Halal certification began due to demand for Halal products by Muslim countries back in the 1970’s. The early products that were certified included poultry, cookies and toothpaste. Malaysia, Singapore and Saudi Arabia were among the first countries to require food imports from the United States to be Halal certified. But of course, the Halal regulations go back much longer than that, almost 1400 years back. Until relatively recently, Halal consumers produced their own food so there was no need for Halal certification. Most meals were prepared at home from fresh and simple raw materials. Food ingredients were not very complex.

Processed foods did not become common until the last century so meat derived ingredients were not a concern. As technology converted previously inedible materials into edible, it brought blessings to some consumers but presented a serious dilemma to others. Animal derived ingredients like gelatin and steroyl-2 lactylate found their way into products like yogurt, bread and cakes.

As technology revolutionized transportation, it became easy and cost effective to travel to far away lands. This exposed people to new cultures and different foods. It also facilitated the shipment of frozen foods and led to the franchising revolution. It became imperative for Halal consumers to develop some means of Halal verification to ensure they maintained a proper diet. Halal consumers around the world began to question the ingredients in their food and importers responded by requiring Halal certification.

There are over 80 Halal certifying organizations in the United States, but less than l 0 of them certify all product-types and only 3 certify retail products for the domestic market. IFANCA is the largest food and ingredient certifier for a number of reasons. IFANCA’s Crescent M certification is accepted locally and globally; it is staffed with food technologists who understand the food business; it resolves issues through a Shura committee; it has created global affiliations; it offers confidentiality and cost effective consulting. IFANCA offers Halal certification in over 40 countries and works with a number of Halal certifying organizations around the world.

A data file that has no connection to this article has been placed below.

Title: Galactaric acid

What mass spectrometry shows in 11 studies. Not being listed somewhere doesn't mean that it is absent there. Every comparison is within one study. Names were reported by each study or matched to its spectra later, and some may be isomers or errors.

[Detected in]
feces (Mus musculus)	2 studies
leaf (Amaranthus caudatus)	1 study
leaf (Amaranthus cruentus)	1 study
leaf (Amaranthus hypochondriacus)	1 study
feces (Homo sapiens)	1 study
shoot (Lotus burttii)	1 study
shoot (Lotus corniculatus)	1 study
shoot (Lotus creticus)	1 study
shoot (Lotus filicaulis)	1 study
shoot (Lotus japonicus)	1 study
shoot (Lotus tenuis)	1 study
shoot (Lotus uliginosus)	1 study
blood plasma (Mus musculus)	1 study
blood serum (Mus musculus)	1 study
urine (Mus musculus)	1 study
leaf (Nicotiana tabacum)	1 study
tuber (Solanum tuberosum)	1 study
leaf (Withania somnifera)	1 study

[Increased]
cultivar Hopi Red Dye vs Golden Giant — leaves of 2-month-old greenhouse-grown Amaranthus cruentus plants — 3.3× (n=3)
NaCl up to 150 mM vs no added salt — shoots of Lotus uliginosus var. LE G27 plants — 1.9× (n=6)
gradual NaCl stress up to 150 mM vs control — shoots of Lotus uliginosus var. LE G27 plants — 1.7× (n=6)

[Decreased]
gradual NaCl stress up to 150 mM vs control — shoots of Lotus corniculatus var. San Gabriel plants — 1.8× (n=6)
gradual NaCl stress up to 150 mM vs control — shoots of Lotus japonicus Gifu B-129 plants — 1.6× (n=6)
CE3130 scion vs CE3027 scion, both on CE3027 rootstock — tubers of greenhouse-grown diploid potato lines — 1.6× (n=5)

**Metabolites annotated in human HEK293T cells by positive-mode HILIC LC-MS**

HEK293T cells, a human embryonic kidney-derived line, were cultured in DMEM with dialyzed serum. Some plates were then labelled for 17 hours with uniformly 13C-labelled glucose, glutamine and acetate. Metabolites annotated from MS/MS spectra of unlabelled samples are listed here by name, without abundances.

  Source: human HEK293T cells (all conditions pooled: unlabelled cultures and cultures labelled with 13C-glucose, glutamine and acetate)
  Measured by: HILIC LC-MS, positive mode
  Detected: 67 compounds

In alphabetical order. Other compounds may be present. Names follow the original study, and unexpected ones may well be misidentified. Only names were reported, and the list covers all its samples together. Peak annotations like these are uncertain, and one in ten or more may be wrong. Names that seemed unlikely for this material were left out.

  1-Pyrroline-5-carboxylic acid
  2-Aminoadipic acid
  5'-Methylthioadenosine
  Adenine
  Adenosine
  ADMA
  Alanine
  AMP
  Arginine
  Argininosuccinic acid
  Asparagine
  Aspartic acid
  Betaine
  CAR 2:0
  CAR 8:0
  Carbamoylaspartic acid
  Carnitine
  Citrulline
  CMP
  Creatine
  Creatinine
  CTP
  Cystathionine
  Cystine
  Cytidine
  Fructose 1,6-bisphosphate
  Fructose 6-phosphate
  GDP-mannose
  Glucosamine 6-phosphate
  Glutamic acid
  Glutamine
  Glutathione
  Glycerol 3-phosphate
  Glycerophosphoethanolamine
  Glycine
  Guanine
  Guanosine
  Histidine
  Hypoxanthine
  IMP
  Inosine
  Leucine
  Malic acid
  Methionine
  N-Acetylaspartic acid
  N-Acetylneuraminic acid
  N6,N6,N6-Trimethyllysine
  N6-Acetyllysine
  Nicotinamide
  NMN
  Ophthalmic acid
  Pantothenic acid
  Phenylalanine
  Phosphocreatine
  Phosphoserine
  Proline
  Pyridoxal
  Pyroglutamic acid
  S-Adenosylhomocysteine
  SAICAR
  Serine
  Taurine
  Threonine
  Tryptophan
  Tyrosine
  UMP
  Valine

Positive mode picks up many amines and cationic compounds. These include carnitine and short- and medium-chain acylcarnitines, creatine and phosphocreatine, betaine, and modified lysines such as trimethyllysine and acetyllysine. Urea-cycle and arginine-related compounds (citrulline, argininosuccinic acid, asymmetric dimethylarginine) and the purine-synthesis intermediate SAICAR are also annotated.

IFANCA offers a universally accepted Halal certificate for qualifying products; news releases about new company certification; on-demand consultation on key issues; Halal certified product listings on our website and promotions at IFT and other conferences.

The process of obtaining IFANCA Halal certification is easy. The client completes an application for Halal certification; a contract is agreed stipulating inspections; ingredients are reviewed procedures are developed to fit into normal operating procedures, HACCP, ISO, etc.; ingredients are classified according to their conformity to Halal and the products are approved and a Halal certificate is issued for an agreed time period. The certificate is renewed prior to expiration. The result is a product that meets the needs of the Halal consumer, opening up new markets for the food producer.